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Please begin with an informative title:

U.S. President Barack Obama and Vice President Joe Biden (R) celebrate at their election night victory rally in Chicago, November 6, 2012. REUTERS/Jim Bourg
Conservative proof that this is a conservative nation.
As I noted last week, those unskewers in the conservative movement are working overtime to dispel the mathematical certainty of their demographic predicament. This is particularly important as they try and push House Republicans into killing immigration reform.

So you get stuff like this:

No, the 2012 election didn’t prove the Republican Party needs a reboot
You'd think that losing by five in the national presidential popular vote (despite a lousy economy), losing the House popular vote, and losing Senate seats in a year where Democrats were almost entirely on defense would be a powerful signal that maybe things are amiss in conservative land. But nope! Never underestimate the right-wing power to bend reality to their whims. Let's head below the fold for the mental gymnastics.
Intro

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It is hard to defeat an incumbent even in a slowly growing economy, and we could easily chalk up Romney’s loss to that fact.
So, Romney was always going to lose, even though they had all convinced themselves (even Romney!) of their impending victory. Hence, if you expect to lose, don't change anything! Just keep doing the things that made you expectedly lose.
Although over time both Romney and Obama were perceived as moving farther away from the average voter, Romney was still closer to this voter on Election Day.  The candidate who would have benefited most from a shift to the center was Obama.
Republicans don't need to shift to the center. Democrats do! And the evidence is some YouGov chart that proved that Obama should've talked to the center. Instead, he didn't. And unfortunately for him (and lucky for Republicans!) Obama won.

If only he had shifted, all of this could've been avoided!

It is certainly true that Americans are moving left on some issues—most notably same-sex marriage and marijuana legalization.  But Obama did not win the election because America is becoming more liberal, he won it despite the fact that America has become more conservative [...]

Far from ushering in a liberal majority, the Obama administration has presided over a shift among Americans toward preferring less government, not more government.  Obama has helped to increase the overall conservatism of the American public more than Reagan ever did, ironically enough.

Go down every single issue—every one!—and Democrats lead Republicans. Yet this unskewer takes data from a single model to claim that America has become "more conservative" because they want smaller government.

After Ronald Reagan's second term ... George H.W. Bush got elected. If Reagan made America "more liberal", America had a funny way of showing it. And if Obama made Americans more conservative, it only stands to reason that they'd reelect him again, right?

Fact is, the Democrats remain firmly in the American majority on every issue of note. So, if conservatives want to argue that some random chart proves that America is with them, they can knock themselves out. In the real world, things look a lot different.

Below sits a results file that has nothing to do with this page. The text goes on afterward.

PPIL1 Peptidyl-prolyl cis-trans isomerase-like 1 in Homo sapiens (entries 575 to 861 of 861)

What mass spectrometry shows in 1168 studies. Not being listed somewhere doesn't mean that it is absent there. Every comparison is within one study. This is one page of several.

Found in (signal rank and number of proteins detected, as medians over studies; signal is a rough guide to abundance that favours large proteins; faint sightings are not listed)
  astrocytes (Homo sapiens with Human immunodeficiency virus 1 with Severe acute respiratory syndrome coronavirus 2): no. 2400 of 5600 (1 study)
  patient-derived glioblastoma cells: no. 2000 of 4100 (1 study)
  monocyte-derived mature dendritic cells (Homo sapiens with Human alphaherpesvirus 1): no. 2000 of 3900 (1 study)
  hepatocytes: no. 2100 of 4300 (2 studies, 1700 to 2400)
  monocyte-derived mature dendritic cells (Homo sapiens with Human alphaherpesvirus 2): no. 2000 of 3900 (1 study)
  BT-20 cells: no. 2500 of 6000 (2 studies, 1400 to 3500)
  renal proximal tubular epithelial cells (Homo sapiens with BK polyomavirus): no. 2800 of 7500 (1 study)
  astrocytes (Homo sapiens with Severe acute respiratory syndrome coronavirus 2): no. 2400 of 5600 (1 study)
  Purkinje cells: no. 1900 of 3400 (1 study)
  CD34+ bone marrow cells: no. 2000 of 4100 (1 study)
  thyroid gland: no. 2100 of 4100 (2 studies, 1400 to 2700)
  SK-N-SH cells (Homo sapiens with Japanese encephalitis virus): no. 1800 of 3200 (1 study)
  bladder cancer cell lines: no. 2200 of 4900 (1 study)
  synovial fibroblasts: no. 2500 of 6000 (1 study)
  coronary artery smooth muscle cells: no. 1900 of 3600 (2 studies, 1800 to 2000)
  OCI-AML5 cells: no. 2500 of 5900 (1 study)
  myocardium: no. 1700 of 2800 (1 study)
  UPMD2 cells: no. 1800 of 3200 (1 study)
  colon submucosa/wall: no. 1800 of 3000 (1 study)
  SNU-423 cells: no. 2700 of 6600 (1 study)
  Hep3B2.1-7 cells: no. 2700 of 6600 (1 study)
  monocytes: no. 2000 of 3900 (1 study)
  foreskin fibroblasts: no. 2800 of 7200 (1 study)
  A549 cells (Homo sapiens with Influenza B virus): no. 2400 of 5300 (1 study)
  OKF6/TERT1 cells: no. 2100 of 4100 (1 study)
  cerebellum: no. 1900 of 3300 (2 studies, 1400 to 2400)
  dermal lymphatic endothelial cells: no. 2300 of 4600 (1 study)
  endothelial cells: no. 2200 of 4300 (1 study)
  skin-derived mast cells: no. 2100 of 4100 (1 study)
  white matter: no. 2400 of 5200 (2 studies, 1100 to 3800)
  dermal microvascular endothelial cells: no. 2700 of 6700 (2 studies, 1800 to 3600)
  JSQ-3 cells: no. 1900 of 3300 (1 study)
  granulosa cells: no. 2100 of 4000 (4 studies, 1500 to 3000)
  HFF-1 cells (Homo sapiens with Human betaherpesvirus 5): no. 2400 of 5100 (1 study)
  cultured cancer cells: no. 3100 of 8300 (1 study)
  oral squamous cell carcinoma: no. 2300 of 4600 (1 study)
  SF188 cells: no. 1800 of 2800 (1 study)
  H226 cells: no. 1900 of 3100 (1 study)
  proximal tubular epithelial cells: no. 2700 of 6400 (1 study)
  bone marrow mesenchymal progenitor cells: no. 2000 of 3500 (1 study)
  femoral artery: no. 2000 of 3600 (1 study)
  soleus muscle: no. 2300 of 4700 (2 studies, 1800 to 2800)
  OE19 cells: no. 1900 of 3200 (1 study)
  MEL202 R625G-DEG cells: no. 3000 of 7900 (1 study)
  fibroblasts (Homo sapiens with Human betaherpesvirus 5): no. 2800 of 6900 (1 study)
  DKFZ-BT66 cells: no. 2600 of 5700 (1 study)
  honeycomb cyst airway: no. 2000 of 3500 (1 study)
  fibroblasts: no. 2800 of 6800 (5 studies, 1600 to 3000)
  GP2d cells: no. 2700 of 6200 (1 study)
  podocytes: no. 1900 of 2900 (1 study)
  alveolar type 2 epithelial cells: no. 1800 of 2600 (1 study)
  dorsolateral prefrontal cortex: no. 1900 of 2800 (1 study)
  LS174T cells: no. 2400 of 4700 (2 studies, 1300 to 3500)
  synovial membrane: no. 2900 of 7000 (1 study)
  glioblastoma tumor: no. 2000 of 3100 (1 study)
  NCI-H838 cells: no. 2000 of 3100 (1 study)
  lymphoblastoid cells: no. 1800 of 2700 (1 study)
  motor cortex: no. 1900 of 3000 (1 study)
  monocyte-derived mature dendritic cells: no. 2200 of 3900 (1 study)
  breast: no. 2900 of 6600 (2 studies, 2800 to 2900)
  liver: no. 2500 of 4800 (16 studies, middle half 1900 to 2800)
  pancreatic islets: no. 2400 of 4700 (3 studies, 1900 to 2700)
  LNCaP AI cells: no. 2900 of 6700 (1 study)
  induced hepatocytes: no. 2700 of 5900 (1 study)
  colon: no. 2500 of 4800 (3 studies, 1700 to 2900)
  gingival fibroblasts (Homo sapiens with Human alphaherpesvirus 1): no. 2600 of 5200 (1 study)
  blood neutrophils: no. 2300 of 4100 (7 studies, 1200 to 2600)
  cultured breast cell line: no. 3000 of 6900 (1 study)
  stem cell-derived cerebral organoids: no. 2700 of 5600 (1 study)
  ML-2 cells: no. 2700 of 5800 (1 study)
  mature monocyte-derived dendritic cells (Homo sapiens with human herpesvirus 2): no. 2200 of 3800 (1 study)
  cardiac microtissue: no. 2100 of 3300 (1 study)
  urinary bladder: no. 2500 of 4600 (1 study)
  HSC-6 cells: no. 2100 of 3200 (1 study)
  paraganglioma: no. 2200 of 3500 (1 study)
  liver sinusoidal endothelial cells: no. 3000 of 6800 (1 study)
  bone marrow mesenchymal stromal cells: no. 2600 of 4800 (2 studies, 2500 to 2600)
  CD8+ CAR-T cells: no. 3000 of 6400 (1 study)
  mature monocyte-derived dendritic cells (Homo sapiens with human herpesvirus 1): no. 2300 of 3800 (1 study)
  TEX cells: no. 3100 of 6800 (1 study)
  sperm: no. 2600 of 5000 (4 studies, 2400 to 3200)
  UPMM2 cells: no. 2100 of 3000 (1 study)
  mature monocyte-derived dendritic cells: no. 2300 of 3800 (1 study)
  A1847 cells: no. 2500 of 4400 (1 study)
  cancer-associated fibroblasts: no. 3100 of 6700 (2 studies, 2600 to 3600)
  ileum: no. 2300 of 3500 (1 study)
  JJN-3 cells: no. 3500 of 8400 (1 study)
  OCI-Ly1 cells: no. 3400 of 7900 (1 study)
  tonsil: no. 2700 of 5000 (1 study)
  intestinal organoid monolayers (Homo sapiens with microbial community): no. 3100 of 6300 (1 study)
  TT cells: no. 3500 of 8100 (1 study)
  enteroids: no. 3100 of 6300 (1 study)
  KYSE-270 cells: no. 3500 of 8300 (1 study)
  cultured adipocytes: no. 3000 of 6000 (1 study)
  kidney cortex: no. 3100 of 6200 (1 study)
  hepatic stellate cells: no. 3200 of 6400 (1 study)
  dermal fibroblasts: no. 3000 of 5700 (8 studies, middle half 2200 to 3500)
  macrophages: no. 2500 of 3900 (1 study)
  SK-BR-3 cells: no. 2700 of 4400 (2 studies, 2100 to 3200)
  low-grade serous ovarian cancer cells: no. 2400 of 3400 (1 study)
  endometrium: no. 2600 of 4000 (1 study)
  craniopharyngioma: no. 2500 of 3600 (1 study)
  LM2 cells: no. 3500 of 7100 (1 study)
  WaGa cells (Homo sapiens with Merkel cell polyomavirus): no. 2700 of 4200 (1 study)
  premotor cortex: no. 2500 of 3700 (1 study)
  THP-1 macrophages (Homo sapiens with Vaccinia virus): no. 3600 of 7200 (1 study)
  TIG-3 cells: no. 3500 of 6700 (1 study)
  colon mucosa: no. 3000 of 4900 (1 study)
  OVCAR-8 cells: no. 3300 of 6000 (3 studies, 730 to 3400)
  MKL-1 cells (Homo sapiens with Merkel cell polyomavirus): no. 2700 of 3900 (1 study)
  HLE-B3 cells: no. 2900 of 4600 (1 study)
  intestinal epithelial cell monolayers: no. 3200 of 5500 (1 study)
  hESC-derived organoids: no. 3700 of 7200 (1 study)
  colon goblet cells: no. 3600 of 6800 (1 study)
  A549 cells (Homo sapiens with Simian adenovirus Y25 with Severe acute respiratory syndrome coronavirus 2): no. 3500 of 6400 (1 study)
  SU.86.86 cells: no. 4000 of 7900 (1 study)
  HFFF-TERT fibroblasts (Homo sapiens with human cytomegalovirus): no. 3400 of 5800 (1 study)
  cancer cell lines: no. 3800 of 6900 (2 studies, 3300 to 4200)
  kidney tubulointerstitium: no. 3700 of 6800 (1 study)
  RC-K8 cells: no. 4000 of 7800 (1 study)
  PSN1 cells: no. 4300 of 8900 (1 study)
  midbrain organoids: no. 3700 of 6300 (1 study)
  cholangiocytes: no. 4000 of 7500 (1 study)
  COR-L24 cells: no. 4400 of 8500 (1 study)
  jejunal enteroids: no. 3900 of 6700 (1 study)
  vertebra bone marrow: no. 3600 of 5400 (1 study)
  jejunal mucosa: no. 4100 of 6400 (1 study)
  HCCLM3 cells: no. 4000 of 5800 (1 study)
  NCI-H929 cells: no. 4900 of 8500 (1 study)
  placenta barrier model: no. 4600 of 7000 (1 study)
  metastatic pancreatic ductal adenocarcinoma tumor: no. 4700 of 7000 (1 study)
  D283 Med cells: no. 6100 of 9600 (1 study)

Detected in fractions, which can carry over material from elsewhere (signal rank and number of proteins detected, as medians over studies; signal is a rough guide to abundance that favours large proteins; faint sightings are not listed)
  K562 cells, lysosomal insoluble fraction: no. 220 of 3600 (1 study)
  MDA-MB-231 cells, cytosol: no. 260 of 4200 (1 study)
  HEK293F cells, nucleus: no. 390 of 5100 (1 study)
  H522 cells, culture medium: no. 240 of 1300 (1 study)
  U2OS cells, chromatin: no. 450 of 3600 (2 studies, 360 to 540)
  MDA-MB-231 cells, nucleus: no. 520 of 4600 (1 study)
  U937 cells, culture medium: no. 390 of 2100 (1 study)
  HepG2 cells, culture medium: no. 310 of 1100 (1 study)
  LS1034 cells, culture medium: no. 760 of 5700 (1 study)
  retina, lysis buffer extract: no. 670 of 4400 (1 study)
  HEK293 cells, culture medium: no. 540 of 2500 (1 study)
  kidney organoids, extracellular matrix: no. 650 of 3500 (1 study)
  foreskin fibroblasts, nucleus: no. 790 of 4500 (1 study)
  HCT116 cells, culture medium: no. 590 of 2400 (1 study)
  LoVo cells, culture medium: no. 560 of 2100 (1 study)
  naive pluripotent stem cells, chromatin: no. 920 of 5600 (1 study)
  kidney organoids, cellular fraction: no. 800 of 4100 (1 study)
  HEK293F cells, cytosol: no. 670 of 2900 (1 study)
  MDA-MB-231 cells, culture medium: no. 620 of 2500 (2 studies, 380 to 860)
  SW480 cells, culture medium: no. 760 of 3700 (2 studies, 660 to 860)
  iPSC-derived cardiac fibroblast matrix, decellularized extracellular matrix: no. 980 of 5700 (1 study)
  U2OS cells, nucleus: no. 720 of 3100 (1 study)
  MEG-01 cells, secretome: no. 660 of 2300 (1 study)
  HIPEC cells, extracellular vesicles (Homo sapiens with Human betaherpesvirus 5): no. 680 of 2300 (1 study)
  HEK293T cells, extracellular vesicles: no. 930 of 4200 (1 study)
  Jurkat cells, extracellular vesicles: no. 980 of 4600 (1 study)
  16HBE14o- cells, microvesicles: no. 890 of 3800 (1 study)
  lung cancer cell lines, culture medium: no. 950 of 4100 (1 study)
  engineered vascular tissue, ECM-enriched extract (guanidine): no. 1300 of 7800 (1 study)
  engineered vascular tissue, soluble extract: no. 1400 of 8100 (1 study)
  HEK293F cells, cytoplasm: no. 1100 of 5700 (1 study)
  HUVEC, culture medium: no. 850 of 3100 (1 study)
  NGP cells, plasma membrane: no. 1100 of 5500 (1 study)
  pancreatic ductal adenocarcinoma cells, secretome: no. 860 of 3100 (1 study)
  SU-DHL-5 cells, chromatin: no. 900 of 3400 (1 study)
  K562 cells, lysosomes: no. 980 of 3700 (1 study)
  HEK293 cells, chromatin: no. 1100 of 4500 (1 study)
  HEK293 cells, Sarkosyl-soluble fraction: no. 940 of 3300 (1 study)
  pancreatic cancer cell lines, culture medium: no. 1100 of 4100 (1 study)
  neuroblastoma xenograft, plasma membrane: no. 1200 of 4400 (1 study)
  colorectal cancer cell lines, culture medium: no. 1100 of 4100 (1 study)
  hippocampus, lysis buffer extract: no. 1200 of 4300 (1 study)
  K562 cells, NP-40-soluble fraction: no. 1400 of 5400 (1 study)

The GOP will also benefit from what political scientist Alan Abramowitz calls the “time for a change” factor: only once since the 22nd Amendment limited the president to two consecutive terms has a party held the White House for more than two terms in a row.
Past performance is no indicator of future results. And that's doubly so in electoral politics, where the sample size is so small. I mean, the 22nd Amendment was ratified in 1951, so we're talking a sample of just 16 presidential elections.
perhaps we’ll realize that all this talk of a “liberal majority” or “Obama’s mandate” or even a “Democratic realignment” was overblown.  And perhaps we’ll even remember that the exact opposite argument was made in 2004, when evil genius Karl Rove was supposed to have ushered in a Republican realignment and Democrats would never win another election unless they could appeal to “values voters.”  Those predictions of a Republican majority were soon proved false.
Those predictions were false because they weren't rooted in data, but ideology. The GOP didn't win in 2004 because of value voters, but because of warmongering. The "ideas" that people assumed drove the American public were bullshit—even then, big majorities of Americans believed in sensible gun restrictions, higher taxes for the rich and corporations, and protecting Social Security and Medicare. The only major social issue in which we were the minority was marriage equality, and even that's no longer the case.

Current discussions of the future electoral dominance of Democrats isn't based on ideology or perceptions of what the American people believe. Rather, they are based on the cold hard math of demographics. Our base groups are growing and becoming more Democratic. Theirs are dying off (even as they become more Republican). It's that simple.

So it's interesting to see that in an entire piece by a bunch of political scientists trying to convince us that 2012 didn't prove squat, there isn't a single mention of demographics. Not even in passing. That stunning omission is the written equivalent of putting your fingers in your ears and screaming, "la la la I can't hear you!"

But hey, some random thing said America is more conservative and that Obama should've tacked to the center, so all's cool!

Extended (Optional)

Originally posted to kos on Mon Jul 01, 2013 at 10:53 AM PDT.

Also republished by Daily Kos.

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